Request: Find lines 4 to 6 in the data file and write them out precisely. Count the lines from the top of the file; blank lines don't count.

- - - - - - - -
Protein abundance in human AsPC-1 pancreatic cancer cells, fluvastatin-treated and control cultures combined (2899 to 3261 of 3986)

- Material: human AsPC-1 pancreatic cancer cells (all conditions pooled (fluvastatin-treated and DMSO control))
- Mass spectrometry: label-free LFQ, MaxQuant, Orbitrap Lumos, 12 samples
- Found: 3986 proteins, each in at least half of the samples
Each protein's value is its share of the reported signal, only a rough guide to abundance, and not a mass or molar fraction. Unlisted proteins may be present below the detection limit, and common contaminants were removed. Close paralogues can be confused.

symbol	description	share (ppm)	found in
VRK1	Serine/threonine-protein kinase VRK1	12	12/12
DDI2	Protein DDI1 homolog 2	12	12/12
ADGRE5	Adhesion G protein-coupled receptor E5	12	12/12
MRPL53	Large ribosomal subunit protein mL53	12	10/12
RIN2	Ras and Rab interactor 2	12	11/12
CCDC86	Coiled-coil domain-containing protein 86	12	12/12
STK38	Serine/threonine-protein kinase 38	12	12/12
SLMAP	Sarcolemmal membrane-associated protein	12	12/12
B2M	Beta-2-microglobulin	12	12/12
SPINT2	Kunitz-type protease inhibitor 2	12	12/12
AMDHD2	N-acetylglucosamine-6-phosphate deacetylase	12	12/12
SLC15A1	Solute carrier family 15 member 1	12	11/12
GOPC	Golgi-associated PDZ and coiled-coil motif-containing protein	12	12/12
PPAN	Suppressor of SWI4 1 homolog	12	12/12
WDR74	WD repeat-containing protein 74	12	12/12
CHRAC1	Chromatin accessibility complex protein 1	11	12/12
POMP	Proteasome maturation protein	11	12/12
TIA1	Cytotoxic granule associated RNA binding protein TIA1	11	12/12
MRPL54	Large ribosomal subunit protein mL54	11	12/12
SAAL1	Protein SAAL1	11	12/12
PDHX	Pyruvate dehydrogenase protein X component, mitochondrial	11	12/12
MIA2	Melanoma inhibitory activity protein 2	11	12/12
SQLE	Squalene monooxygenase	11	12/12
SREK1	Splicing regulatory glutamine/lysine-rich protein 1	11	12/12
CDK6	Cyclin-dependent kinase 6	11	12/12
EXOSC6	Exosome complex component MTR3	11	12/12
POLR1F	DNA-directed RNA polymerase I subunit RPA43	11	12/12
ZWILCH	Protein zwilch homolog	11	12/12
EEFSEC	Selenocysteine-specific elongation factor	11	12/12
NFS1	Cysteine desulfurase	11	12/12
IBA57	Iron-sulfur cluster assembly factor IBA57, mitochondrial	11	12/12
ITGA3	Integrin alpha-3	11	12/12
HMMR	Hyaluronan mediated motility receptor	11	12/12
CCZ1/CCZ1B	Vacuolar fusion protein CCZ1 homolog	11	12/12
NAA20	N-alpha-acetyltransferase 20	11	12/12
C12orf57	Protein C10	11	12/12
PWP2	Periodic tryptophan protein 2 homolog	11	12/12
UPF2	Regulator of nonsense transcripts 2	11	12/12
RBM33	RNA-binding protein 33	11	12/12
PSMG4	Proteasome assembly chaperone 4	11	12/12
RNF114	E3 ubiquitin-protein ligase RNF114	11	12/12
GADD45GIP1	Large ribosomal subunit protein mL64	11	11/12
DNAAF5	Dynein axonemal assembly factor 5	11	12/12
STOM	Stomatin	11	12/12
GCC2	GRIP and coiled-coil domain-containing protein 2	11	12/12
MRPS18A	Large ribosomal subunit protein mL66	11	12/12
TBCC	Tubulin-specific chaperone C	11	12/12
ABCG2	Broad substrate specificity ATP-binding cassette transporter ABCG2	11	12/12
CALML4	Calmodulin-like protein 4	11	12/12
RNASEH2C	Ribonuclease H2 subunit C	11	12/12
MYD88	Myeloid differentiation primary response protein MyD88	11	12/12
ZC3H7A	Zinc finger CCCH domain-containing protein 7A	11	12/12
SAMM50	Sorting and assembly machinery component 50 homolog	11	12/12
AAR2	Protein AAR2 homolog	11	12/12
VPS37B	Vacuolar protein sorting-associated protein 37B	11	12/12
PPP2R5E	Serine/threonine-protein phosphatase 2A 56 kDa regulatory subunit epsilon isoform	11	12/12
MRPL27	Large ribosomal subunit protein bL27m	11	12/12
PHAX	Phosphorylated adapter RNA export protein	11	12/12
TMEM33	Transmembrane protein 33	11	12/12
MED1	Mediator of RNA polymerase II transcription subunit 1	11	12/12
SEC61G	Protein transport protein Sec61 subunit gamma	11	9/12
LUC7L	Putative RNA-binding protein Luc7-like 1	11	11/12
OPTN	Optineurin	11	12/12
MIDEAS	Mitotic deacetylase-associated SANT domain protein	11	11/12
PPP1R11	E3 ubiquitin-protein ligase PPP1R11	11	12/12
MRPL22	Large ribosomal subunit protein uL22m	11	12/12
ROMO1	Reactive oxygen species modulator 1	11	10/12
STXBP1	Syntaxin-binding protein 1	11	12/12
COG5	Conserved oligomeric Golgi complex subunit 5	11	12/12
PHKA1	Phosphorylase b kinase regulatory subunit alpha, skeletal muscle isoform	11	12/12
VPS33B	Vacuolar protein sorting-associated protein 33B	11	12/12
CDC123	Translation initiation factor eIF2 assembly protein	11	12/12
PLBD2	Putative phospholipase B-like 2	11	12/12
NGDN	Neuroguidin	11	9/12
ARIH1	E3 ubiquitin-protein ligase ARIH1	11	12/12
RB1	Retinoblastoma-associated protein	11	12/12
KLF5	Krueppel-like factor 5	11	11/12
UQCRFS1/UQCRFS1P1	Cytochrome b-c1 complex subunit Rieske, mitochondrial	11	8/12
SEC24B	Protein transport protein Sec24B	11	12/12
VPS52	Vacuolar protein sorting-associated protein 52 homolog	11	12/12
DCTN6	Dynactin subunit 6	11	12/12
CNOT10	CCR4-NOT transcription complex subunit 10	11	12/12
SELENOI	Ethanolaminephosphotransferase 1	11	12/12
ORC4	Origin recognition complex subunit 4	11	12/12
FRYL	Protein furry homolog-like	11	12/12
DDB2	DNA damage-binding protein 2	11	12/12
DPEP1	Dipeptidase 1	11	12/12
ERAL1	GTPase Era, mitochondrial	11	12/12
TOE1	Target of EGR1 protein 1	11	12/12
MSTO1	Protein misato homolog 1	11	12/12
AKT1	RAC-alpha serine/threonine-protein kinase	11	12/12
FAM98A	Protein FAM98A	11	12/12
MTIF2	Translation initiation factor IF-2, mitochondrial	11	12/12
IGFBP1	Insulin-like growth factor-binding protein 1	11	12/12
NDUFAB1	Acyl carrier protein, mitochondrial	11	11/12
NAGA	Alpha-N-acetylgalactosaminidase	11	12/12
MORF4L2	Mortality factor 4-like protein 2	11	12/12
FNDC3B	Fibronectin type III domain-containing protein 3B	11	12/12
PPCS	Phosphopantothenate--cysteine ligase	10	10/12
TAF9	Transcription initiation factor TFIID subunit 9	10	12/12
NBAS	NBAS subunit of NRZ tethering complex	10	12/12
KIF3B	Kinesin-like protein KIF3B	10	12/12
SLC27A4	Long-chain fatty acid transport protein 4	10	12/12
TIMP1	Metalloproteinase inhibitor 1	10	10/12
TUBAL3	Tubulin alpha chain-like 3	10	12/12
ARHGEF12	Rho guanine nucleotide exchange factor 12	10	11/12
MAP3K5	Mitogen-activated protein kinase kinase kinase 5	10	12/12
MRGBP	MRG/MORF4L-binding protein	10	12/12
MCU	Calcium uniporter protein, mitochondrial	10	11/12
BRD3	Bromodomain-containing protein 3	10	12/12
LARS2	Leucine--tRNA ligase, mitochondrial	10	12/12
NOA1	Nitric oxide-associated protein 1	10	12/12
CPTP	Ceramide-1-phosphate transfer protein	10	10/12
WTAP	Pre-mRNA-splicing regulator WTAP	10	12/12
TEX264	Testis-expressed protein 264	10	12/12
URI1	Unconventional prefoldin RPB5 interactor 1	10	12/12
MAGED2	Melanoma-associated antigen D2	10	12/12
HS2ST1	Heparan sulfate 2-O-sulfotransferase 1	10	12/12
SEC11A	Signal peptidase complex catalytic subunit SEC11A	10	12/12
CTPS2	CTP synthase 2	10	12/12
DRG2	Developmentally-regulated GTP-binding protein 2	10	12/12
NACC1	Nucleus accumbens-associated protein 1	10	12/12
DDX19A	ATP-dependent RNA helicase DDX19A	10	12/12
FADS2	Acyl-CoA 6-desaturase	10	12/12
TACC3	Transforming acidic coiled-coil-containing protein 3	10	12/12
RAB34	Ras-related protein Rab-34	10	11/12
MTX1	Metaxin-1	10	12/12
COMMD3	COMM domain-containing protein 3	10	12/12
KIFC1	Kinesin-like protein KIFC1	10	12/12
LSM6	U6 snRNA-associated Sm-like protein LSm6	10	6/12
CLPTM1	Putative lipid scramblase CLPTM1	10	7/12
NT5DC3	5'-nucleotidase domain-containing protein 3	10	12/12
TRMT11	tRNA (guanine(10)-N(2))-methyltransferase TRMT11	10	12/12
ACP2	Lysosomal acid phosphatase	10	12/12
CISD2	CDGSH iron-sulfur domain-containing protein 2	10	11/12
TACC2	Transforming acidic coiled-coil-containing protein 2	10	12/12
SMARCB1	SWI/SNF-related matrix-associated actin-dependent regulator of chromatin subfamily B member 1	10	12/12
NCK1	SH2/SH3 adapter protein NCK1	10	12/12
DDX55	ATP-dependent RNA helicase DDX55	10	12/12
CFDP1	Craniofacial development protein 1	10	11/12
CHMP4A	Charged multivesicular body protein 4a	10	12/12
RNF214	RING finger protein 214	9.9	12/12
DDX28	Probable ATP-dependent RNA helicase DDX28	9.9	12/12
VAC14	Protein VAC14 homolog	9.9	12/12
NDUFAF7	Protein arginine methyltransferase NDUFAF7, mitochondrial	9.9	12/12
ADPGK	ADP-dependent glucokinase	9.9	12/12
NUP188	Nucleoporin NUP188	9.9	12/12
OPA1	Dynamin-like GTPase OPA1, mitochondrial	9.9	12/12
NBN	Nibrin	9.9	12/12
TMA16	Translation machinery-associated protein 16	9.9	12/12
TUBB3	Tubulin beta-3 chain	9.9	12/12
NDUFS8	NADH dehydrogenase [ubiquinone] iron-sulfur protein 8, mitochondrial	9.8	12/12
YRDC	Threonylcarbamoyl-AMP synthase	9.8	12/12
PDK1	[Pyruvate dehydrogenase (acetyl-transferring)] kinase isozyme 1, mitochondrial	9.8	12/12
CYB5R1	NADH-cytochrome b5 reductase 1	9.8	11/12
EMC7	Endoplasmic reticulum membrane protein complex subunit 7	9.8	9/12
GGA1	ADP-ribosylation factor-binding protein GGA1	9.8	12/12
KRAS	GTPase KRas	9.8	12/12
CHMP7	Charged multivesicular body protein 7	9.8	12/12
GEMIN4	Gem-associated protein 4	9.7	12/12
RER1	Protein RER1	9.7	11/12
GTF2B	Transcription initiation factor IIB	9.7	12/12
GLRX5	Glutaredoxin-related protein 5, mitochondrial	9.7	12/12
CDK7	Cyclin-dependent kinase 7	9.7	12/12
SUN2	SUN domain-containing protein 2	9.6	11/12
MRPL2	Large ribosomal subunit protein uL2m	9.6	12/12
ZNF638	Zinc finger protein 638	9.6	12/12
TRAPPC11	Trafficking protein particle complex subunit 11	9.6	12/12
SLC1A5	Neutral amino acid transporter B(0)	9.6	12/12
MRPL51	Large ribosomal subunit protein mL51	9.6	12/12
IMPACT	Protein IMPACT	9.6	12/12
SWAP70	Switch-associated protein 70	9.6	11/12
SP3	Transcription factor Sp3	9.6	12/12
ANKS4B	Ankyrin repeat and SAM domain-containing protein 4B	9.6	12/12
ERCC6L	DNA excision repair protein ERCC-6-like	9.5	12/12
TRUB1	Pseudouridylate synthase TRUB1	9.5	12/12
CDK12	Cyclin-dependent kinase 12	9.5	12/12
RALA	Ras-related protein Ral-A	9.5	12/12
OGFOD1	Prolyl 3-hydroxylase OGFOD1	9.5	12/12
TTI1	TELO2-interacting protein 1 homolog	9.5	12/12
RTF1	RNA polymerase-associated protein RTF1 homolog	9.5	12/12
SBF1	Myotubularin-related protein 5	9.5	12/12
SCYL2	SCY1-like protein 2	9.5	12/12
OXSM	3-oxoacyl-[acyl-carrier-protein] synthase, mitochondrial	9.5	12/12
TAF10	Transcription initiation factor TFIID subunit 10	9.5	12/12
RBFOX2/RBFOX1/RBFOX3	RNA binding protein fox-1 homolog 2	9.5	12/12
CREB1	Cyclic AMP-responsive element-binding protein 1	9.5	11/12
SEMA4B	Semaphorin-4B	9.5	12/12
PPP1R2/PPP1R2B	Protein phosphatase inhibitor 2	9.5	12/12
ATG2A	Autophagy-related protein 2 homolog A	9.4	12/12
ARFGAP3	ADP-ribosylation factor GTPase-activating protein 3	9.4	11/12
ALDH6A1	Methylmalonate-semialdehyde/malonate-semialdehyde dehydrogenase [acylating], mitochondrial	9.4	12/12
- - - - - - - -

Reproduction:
- Found: 3986 proteins, each in at least half of the samples
Each protein's value is its share of the reported signal, only a rough guide to abundance, and not a mass or molar fraction. Unlisted proteins may be present below the detection limit, and common contaminants were removed. Close paralogues can be confused.

symbol	description	share (ppm)	found in